But the biggest perk of all is not that ANA awards are generally the cheapest awards (depending on the airline), but the fact that you get 4 stopovers. Because of this you can do some crazy routings with ease. No tricks just by planning a route, and adding up the distance flown. And of your stops along the way, you get 4 stopovers. I’ve personally come up with examples of amazing routes in South America with multiple stopovers, but it’s a great example simply because there aren’t fuel surcharges within the Americas.


Flying Blue

Flying Blue is one of the most interesting programs I’ve come across, and it’s only recently that I’ve spent any time looking at it. Between it’s loopy online booking and pricing (to our advantage), awards for 50% off, often low fuel surcharges, decent award chart, and great routes… I would say it’s actually a much better program than Delta SkyMiles, AirCanada Aeroplan, and many other popular programs.

30,000 miles roundtrip to Hawaii, 25,000 miles roundtrip to Mexico/Puerto Rico/Virgin Islands, 50,000 miles roundtrip to Israel, and a few others I’ll save for your discovery in the post Best Use of Air France’s Flying Blue.

The key here is that Delta doesn’t charge fuel surcharges and they end up only charging 50 Euros on each flight to and from Europe with most other SkyTeam airlines, including Air France and KLM.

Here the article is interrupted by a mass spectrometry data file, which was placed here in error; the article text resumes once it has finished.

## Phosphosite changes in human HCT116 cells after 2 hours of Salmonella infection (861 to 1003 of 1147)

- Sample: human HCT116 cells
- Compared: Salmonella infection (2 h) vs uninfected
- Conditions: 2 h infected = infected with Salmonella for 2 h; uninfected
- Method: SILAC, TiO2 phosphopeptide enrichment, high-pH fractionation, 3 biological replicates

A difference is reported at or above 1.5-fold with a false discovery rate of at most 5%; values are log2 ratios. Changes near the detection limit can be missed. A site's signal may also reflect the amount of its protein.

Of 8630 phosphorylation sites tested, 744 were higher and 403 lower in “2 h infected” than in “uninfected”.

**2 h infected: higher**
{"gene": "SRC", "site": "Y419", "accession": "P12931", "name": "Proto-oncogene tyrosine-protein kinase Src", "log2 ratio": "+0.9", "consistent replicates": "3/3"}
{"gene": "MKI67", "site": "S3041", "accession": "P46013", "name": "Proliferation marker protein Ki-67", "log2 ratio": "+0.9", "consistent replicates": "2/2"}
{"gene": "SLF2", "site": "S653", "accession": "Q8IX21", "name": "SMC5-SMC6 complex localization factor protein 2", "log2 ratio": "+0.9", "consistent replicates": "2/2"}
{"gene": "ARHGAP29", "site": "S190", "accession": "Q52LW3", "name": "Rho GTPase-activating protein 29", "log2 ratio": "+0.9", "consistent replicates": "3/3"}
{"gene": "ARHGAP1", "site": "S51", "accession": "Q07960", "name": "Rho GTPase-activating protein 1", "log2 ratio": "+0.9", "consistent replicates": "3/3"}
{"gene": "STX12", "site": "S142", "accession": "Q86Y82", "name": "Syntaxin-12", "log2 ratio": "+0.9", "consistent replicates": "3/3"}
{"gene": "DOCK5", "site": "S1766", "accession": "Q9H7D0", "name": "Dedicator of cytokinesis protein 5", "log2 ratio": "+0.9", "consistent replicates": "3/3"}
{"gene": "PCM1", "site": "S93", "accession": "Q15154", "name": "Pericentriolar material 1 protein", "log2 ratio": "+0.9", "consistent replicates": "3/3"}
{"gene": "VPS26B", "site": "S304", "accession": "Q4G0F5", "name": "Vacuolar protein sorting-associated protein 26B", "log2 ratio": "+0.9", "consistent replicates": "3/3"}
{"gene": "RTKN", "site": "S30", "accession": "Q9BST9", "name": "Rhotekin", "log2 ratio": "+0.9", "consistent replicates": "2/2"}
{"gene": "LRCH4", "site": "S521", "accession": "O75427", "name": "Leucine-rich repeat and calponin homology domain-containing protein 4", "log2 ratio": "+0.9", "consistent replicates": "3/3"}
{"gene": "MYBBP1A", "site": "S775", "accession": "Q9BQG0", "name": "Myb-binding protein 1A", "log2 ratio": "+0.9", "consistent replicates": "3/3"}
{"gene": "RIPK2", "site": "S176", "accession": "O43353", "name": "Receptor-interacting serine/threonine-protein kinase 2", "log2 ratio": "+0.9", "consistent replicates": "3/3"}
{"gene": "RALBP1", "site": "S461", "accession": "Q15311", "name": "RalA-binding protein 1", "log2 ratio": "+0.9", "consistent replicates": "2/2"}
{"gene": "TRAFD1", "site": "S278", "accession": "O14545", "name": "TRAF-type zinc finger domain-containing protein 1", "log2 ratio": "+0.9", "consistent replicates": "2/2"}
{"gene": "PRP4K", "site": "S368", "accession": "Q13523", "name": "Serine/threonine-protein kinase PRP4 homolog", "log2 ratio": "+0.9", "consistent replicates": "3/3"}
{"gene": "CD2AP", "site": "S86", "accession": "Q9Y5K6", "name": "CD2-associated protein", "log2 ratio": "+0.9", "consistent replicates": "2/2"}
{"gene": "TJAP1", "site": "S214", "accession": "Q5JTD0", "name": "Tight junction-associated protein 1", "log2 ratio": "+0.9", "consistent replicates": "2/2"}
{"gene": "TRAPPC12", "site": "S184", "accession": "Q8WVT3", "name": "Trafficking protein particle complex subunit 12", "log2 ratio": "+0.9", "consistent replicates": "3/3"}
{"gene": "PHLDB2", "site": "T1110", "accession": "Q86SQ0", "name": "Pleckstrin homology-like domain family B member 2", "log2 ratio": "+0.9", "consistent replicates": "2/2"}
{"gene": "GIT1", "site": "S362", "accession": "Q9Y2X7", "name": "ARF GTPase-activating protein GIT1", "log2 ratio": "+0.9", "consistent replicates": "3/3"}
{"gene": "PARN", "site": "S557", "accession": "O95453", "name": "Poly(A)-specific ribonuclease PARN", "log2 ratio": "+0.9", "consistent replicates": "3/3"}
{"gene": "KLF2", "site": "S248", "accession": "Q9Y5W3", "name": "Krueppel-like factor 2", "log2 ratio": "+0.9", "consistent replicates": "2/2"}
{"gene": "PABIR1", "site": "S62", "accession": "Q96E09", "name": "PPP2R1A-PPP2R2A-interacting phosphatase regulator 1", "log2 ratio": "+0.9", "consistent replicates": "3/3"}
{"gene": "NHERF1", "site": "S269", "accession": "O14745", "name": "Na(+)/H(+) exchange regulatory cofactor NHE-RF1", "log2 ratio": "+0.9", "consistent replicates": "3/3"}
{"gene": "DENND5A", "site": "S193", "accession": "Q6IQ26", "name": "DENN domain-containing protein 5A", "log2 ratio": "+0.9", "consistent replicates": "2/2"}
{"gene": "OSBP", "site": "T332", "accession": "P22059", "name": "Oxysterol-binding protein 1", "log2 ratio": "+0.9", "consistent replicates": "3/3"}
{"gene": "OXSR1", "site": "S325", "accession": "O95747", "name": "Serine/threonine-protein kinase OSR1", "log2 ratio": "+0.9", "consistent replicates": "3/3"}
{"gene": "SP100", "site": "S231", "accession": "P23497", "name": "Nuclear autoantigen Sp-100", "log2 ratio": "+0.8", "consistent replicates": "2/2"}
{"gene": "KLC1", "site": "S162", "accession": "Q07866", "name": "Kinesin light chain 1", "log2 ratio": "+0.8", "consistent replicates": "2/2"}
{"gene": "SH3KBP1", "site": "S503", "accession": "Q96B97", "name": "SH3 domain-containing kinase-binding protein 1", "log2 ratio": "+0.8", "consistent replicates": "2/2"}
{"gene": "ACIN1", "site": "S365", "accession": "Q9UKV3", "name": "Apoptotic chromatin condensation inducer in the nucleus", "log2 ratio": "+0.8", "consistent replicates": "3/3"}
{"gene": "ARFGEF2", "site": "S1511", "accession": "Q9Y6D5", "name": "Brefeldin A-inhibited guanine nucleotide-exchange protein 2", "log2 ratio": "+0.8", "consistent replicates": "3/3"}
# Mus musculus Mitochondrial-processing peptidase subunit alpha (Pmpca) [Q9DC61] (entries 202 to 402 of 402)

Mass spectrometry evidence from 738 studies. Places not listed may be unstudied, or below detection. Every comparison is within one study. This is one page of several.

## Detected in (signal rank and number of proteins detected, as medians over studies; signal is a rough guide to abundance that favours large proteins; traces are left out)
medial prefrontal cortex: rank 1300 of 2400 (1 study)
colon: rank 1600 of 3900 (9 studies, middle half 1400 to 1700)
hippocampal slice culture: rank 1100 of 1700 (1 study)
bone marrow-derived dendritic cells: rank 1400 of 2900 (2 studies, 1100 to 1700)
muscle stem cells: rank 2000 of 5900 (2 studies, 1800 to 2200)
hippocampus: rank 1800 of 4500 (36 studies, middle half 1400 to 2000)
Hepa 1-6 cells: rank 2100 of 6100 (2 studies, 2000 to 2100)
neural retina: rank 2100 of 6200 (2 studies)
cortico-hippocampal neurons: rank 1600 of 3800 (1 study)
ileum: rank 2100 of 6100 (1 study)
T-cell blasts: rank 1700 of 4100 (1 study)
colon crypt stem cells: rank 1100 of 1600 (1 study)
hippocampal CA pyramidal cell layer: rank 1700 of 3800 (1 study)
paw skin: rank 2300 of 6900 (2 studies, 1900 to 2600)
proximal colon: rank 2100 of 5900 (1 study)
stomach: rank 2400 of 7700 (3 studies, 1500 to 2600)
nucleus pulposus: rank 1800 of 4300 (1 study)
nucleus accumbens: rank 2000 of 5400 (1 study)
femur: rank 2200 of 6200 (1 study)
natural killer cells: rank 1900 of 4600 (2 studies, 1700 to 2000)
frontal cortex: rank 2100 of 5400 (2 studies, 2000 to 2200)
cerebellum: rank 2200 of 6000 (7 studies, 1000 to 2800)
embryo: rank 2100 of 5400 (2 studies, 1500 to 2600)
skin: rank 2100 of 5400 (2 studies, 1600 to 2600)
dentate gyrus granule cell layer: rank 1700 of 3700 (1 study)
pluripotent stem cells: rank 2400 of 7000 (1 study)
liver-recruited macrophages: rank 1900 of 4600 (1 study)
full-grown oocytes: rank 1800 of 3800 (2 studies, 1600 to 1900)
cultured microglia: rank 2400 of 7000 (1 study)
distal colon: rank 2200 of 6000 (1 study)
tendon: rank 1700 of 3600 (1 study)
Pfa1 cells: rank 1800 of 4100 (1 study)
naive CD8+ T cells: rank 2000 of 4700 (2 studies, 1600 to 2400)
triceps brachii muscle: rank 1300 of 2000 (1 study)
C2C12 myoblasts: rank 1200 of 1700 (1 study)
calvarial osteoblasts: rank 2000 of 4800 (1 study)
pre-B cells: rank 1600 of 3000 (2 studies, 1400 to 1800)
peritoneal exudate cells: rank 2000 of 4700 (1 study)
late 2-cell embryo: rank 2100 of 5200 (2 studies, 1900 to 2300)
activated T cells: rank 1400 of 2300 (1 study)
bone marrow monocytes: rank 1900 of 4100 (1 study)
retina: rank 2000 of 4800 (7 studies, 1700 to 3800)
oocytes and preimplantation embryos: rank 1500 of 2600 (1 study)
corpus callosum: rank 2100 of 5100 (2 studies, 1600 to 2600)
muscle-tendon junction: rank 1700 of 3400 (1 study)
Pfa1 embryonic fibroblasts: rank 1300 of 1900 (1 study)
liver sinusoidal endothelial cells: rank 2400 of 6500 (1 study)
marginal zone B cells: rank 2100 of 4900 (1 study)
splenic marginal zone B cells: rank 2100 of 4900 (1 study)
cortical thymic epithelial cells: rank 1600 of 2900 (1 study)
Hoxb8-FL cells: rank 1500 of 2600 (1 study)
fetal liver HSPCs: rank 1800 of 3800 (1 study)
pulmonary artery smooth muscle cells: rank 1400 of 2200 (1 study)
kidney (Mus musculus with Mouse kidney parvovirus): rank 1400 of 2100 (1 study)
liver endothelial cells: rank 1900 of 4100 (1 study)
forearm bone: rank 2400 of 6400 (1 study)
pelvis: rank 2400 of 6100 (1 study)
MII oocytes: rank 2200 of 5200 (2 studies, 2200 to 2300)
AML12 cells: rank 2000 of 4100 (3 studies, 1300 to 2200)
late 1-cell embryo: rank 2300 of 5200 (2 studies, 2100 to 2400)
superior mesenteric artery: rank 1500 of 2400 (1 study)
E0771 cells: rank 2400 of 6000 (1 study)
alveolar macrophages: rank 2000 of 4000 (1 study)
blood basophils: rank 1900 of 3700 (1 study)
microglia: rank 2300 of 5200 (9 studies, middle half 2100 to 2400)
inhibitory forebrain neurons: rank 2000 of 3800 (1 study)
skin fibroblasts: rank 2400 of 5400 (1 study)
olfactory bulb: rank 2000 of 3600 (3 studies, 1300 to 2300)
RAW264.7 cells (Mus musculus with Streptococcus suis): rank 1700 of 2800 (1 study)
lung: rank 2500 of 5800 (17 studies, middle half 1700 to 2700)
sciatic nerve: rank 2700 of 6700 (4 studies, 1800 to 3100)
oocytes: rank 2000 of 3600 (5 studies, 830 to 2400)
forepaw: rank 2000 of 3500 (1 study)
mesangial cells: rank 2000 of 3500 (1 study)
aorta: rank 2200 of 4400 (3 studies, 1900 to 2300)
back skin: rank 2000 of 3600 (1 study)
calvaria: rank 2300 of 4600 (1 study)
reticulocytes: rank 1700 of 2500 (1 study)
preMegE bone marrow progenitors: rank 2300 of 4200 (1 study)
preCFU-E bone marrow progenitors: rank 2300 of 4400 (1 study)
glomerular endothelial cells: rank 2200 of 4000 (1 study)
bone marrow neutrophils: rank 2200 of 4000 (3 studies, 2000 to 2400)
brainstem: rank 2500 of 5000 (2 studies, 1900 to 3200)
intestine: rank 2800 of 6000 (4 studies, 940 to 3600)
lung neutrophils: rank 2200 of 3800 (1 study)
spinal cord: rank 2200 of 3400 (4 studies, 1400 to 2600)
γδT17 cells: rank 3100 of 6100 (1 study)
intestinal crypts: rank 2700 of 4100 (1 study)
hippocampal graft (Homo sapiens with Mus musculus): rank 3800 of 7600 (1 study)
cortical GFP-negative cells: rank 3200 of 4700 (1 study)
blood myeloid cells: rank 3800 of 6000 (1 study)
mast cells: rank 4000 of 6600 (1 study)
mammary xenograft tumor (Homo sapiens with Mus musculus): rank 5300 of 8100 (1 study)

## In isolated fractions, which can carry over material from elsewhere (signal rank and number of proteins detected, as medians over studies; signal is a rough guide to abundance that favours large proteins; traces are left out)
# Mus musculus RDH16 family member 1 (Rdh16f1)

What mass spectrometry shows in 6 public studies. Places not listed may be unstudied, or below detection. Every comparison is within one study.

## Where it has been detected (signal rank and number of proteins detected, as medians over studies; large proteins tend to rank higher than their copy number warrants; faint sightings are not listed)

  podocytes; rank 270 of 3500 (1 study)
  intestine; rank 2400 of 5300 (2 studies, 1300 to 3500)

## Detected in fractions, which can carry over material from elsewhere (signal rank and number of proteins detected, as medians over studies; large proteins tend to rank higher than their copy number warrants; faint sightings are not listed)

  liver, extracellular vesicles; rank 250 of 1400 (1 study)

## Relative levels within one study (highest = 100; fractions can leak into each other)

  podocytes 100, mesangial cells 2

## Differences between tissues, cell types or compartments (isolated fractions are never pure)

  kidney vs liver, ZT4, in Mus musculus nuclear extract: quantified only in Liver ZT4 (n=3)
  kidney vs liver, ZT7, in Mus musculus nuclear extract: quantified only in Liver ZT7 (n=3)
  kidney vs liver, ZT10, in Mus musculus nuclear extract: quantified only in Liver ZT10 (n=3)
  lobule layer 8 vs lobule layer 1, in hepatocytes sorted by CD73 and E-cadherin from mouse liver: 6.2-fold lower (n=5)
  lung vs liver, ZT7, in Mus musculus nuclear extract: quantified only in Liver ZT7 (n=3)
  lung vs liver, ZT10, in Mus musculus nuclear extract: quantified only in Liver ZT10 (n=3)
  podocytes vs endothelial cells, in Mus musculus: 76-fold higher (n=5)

Singapore isn’t just the best frequent flyer program to fly Singapore Airline “Suites” class, it actually has an awesome award chart. I did a back to back award chart with AA and for almost half the awards, the prices were as good as or better than AA’s. Most notably, 35,000 miles roundtrip to Hawaii, flights within Southwest Pacific are 12,500 miles, and their extended partnerships with Virgin make them a great transfer choice for very specific routes.

However, they are one of the most confusing airline programs around. The routing rules, stopover rules, and award prices are all dependent on which partner you fly. It gets quite confusing. But good thing I wrote a post explaining it all. Read Best Use of Singapore Airline Miles.



Malaysia’s award chart

Malaysia Airlines Miles Economy Business First
Zone 1 0 – 500 7,500 17,500 45,000
Zone 2 501 – 1,200 12,500 22,500 55,000
Zone 3 1,201 – 2,400 15,000 27,500 70,000
Zone 4 2,401 – 4,800 22,500 40,000 110,000
Zone 5 4,801 – 7,200 30,000 55,000 160,000
Zone 6 7,201 – 20,000 40,000 60,000 170,000


Malaysia is an odd program, I’d say a “niche” program like Singapore. It might not be as good as Singapore or other programs over all, but it has it’s winning features. It’s an Asian distance based program, which means you get a generous 5 stopovers. 5 stopovers means that you’ll definitely be able to find some routes that are better with Malaysia, but I wouldn’t go transferring miles speculatively.